[Edited by MrGump on 10-17-2000 at 06:30 PM]
  11. Give it a try, you will need to get a new nut, and have the bridge set up for a different intonation and probably relax the truss rod a bit. You'll also have to work a bit to get a good tone again but then what else is there. Several jazz players have been using 5 stringers with a hi C most natable Steve Swallow. Good luck
  12. Cirrus

    Cirrus Guest

    Apr 30, 2000
    Las Vegas, NV
    Well I'll be darned... You learn something new every day. :) So what's a typical C sting gauge?

  13. A C string is typically anywhere from .028 to .032, but I've seen 'em down to .020 (Ken Smith). The problem in wanting to stay low on the neck and use the C to avoid shifts, is that notes in the low positions on the C wont sound as fat as those played on the G string higher up. It's physics. You're talking about a string with a lot less mass. You would definitely have to change the nut to do it properly (a minor job for a luthier). For solos, it would be great, for grooving, not so great!
  14. I have used the EADGC tuning for years on my fretted and fretless Carvin 5 strings. This is a great tuning for jazz solos. As mentioned by bassmonkey the best way to get strings is to buy a set of four strings and order the "C" string. I go one better and look for sales on 4&5 string sets and order the extra strings from my local dealer. I do this for the 7 string bass as well.
  15. eli

    eli Mad showoff 7-stringer and Wish lover Supporting Member

    Dec 12, 1999
    NW suburban Chicago
    I did go straight from 4 to 6, but when I was considering a 5 there was no question that I would have strung it high C. Love those soaring fretless solos...

  16. mtrotier


    Jun 6, 2011
    What do you think: For those who are comfortable with the guitar fretboard. Tune the high c bass at E A D F# B. This gives the same interval relationship and therefore fingering as the 5 highest strings on a guitar. To the guitarist/bassist, the ear to fretboard relationship will exist by default. One knows all the arpeggios scales exc.. You could even play chords or intervals on the high part of the neck. I intend to try this by buying a cheap bass, replacing the nut, and buying a set of 6 string bass string, and slap them on. Has any body heard of this, what do you think. Thanks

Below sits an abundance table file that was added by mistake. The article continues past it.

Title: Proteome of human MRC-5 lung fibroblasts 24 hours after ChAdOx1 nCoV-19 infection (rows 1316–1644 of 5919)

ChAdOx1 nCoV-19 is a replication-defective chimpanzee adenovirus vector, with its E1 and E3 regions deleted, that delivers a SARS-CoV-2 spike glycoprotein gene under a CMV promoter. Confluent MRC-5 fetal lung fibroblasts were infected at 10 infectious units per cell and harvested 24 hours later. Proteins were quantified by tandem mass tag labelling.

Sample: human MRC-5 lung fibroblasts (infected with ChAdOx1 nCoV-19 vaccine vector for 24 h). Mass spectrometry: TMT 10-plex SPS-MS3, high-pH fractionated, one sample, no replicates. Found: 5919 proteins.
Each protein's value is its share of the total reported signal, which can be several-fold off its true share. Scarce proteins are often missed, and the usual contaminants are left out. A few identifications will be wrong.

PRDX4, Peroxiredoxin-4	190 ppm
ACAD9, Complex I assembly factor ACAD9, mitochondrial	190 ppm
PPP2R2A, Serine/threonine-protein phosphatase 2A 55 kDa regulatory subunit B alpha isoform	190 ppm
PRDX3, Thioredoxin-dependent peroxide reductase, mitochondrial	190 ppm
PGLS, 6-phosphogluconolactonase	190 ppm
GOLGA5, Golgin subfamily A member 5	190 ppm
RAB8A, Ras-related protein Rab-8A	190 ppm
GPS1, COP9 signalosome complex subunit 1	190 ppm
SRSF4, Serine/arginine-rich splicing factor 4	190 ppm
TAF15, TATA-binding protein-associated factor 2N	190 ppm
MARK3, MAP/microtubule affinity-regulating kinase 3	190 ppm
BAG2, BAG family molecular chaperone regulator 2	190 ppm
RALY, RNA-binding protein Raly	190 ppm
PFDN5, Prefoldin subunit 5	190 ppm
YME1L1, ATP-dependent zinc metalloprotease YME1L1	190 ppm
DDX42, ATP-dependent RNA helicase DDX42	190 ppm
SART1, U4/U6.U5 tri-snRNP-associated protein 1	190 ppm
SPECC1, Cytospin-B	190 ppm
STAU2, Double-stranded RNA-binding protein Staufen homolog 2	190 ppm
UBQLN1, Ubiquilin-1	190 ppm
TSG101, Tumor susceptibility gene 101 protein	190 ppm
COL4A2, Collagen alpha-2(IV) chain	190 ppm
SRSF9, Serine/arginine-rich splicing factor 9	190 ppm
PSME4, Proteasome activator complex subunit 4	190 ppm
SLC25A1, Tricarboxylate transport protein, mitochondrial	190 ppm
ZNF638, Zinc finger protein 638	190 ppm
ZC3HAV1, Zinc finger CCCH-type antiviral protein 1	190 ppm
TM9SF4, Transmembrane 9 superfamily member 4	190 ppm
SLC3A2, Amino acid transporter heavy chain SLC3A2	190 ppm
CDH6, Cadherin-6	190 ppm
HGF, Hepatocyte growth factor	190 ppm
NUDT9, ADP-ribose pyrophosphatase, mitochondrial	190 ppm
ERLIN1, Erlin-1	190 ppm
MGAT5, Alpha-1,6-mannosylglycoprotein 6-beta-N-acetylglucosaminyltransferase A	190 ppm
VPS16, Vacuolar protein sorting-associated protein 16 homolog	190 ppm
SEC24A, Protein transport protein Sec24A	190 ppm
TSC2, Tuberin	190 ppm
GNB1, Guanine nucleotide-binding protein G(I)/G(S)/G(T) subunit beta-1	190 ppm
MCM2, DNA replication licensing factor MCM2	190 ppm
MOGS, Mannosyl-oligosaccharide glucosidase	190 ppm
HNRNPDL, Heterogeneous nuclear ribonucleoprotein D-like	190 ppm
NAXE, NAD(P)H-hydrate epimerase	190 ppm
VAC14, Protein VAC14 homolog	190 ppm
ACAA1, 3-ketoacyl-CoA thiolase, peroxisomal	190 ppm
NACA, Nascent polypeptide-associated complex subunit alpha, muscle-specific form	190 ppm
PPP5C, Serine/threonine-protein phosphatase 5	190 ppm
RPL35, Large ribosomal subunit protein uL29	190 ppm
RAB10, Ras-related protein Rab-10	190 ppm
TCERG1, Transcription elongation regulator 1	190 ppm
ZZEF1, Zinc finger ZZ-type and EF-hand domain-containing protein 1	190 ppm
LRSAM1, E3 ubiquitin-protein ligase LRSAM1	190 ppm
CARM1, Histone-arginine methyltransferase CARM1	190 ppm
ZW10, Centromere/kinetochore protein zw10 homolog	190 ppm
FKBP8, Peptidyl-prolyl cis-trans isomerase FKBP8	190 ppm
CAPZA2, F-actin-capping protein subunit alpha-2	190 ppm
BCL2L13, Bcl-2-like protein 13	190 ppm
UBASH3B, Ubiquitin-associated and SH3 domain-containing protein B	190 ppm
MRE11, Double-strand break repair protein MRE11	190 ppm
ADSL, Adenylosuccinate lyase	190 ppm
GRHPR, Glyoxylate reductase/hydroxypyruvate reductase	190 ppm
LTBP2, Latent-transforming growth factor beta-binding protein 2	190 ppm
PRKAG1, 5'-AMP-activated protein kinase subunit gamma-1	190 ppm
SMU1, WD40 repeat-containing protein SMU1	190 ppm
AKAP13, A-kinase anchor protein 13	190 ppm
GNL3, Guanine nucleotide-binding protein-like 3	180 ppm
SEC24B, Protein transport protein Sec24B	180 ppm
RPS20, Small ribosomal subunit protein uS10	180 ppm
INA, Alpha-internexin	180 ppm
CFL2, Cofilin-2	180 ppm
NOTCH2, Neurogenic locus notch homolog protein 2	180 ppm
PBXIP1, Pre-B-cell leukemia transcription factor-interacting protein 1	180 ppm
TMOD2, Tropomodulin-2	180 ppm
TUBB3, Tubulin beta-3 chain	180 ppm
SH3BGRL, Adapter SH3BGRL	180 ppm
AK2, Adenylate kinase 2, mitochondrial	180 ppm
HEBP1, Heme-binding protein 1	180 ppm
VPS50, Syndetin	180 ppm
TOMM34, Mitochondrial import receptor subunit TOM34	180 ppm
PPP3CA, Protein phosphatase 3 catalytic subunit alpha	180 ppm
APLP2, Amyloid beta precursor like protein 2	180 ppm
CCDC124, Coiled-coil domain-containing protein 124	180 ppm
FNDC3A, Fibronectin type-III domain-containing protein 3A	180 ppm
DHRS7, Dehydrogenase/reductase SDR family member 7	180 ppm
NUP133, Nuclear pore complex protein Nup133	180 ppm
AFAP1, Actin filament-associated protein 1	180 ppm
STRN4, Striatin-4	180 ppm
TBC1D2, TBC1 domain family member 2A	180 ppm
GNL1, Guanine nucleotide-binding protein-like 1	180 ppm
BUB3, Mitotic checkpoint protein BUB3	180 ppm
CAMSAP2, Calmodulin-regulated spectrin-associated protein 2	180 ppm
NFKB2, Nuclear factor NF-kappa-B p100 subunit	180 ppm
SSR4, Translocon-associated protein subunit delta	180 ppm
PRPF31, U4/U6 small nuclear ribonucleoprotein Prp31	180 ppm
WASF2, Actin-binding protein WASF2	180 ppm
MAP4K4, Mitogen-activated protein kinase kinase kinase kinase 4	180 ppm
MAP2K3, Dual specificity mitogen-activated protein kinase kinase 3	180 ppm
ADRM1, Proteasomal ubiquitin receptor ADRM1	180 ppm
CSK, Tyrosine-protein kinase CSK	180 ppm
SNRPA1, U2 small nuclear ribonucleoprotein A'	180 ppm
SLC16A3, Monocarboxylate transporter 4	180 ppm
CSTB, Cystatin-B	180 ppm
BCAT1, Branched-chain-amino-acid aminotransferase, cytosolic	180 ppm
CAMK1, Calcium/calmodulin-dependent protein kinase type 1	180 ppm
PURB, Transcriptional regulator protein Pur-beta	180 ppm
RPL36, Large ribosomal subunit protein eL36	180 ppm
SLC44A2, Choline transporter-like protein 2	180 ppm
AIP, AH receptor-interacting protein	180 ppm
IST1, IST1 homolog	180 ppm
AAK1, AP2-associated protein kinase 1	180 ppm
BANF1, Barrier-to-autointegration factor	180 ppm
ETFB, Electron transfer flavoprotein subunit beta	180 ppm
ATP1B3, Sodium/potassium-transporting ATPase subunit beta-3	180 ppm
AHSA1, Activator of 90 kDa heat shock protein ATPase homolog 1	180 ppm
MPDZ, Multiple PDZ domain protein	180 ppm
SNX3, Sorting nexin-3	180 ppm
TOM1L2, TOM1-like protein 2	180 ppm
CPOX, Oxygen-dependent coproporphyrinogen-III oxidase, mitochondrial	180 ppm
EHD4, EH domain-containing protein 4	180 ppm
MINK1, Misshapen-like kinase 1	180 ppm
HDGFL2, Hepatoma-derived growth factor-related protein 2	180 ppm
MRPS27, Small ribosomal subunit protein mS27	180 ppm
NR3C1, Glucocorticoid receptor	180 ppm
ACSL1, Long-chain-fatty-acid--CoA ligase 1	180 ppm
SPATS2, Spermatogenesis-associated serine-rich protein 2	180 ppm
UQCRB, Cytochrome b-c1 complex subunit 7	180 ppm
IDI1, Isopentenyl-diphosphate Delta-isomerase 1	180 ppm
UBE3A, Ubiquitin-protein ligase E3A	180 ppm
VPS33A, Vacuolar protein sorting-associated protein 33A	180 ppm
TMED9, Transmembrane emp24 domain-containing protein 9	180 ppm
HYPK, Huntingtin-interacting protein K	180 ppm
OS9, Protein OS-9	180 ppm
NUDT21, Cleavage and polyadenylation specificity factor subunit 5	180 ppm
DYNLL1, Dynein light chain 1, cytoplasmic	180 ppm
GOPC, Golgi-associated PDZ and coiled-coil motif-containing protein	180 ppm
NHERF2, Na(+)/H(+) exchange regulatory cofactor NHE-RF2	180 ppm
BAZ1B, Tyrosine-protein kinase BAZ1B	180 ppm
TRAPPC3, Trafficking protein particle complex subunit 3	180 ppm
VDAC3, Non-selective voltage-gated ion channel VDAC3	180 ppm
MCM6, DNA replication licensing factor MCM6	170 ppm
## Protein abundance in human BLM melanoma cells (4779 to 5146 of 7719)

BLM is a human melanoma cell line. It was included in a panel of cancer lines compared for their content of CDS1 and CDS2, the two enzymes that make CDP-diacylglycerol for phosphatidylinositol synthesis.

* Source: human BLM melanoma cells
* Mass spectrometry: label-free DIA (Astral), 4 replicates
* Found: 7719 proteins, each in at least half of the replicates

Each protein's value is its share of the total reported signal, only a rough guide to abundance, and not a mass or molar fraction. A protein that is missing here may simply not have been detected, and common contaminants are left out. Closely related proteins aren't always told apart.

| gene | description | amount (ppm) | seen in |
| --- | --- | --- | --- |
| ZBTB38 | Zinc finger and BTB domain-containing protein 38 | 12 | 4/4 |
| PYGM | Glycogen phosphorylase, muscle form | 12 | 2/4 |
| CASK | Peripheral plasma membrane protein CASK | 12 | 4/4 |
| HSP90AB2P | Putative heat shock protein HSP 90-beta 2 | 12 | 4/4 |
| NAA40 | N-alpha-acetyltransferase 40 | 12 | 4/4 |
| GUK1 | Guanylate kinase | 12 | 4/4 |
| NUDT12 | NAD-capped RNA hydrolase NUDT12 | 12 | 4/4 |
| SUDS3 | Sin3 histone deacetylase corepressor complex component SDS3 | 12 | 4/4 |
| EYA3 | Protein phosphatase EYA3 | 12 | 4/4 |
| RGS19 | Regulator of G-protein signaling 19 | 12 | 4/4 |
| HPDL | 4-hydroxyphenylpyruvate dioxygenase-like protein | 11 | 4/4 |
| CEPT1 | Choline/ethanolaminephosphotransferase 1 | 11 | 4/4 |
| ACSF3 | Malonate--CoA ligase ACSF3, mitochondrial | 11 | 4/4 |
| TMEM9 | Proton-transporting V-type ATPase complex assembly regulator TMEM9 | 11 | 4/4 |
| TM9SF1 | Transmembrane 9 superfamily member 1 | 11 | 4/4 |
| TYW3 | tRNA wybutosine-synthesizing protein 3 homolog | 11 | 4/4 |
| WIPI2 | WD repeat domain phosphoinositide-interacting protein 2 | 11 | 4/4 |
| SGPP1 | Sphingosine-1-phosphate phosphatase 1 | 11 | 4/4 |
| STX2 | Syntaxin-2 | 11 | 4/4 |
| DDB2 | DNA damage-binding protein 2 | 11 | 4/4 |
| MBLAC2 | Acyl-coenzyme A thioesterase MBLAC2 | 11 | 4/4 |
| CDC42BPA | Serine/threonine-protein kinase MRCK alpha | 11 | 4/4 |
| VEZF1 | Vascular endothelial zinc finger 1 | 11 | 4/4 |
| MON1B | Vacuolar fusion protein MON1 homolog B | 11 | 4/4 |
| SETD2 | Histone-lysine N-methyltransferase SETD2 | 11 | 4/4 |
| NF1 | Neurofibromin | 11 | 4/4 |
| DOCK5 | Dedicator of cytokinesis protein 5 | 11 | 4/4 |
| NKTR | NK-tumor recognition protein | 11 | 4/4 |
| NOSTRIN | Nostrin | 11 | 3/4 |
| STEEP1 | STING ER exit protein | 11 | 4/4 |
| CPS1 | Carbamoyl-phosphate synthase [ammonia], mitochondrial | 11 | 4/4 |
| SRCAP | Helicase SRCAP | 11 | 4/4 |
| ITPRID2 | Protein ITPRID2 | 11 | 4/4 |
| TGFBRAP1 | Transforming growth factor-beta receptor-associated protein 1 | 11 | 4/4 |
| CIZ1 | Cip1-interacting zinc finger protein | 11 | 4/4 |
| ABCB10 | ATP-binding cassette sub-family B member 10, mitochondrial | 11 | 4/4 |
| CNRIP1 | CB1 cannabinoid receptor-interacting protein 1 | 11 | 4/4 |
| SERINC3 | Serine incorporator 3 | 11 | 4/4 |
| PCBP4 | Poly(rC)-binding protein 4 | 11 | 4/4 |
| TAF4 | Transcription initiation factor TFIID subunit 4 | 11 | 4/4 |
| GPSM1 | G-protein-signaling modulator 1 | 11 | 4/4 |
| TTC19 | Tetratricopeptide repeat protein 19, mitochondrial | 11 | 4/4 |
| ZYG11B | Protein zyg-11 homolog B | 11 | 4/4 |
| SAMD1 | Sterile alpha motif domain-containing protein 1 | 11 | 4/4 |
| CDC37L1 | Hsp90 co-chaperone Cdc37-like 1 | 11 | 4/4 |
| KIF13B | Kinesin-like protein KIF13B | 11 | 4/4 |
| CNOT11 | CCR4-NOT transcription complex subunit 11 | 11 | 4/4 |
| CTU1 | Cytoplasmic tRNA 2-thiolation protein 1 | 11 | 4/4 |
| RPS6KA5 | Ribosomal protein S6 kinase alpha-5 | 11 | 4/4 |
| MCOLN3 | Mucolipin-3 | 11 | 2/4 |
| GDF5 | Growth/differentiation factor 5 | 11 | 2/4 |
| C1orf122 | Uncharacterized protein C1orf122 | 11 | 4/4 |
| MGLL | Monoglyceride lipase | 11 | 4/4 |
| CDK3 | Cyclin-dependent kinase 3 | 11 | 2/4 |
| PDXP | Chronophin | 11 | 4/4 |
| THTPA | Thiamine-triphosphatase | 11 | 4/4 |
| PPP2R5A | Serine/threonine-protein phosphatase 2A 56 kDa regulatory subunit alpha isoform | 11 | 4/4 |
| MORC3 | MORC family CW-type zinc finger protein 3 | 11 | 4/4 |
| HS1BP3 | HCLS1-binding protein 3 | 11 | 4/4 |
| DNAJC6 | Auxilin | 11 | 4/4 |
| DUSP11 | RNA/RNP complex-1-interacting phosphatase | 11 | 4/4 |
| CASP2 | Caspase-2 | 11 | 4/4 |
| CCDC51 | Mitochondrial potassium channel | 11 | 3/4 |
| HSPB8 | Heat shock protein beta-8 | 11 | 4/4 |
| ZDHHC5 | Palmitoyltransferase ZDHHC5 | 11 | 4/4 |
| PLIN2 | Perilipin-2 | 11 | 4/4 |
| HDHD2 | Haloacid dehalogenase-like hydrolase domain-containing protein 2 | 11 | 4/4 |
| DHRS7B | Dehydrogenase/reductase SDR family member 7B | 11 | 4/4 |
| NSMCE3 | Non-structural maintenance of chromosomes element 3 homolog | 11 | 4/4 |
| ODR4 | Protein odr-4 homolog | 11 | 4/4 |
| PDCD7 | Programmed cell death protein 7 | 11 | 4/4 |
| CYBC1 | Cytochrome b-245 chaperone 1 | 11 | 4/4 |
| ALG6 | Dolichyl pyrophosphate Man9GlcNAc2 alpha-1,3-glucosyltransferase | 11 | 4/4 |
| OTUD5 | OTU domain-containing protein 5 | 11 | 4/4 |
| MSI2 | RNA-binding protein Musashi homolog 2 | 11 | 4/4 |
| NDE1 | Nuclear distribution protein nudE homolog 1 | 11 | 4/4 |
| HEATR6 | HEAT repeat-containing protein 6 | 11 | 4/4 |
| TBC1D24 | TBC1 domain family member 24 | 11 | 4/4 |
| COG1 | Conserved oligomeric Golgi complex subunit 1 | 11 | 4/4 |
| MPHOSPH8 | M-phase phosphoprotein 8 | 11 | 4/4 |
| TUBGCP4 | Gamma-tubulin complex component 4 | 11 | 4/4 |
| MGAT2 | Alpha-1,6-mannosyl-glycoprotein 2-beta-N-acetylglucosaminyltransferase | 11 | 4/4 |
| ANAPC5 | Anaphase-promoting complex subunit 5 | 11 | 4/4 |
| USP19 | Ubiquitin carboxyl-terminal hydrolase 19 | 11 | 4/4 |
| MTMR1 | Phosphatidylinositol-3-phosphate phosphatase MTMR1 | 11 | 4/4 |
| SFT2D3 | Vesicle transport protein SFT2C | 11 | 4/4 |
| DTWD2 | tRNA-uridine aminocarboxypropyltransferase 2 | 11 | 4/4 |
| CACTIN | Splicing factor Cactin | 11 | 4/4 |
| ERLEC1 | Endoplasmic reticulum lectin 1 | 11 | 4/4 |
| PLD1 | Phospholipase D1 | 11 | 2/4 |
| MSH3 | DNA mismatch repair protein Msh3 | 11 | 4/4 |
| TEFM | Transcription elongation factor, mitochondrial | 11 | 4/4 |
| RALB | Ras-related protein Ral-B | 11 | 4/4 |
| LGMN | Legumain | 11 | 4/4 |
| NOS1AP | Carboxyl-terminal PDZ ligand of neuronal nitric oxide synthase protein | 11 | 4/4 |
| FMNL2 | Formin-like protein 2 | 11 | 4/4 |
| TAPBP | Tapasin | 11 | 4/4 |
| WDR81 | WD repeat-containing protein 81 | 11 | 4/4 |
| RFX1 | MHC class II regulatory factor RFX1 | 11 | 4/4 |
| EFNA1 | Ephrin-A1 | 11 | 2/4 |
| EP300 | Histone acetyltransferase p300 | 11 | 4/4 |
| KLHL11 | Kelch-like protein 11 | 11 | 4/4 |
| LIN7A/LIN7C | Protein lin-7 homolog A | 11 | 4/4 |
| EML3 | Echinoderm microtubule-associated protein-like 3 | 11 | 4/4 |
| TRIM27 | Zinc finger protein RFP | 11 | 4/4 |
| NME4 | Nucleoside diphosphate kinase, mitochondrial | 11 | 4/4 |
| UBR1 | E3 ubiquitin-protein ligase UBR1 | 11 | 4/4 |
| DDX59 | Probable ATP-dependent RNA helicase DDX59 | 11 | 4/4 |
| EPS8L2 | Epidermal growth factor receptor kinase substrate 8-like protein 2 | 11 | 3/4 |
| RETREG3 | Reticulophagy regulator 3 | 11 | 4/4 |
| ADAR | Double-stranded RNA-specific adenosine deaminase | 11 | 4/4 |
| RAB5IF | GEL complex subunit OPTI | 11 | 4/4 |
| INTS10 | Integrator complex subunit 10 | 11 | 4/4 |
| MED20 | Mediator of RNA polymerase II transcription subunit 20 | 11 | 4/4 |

Bluebard likes this.
  17. 1. Congrats- ZOMBIE thread of the year! :D
    2. If you can imagine a tuning & there are gauges/lengths available, it has been done.
    3. Welcome to TB. :)
    Need Gigs likes this.
  18. darkstorm


    Oct 13, 2009
    Except for truss rod adjustment, thats it. When stringing fiver eadgb or eadgc, instead of beadg. Cause the nut slots dont gotta be widened for heavier strings. Ive owned a three fivers and all ended up being strung eadgb. Like guitar. Makes lot more sense to me for doing chords etc then does eadgc. High b or c is useful for leads as well as for chord adds for those doing more out of the box stuff. Most c strings can do b tuning fine as well. Unless useing extra light strings in which case medium light might work better if that step down to B makes string a little to loose from extra light gauge.
  19. MikeBass

    MikeBass Supporting Member

    Nov 4, 2003
    Royal, Oak, MI.
    Matt Garrison, Hardian Feraud have theirs tuned that way.
    I would do the same thing, except I'm so used to have a 5 string with a low B, when I did do it, it kinda messed me up!

    I like have a low B string, but like having the high C as well.

    But really, get a 24 fret 4 and you only have 6 less nots than if you had a high C.
    The new Carvin Brian Bromberg model gives pretty full access to all 24 frets.
    Hell, a Warwick Thumb NT has 26frets!
  20. madbassplaya


    Dec 28, 2007
    i guess he could've posted a new thread and got publicly shunned! ;)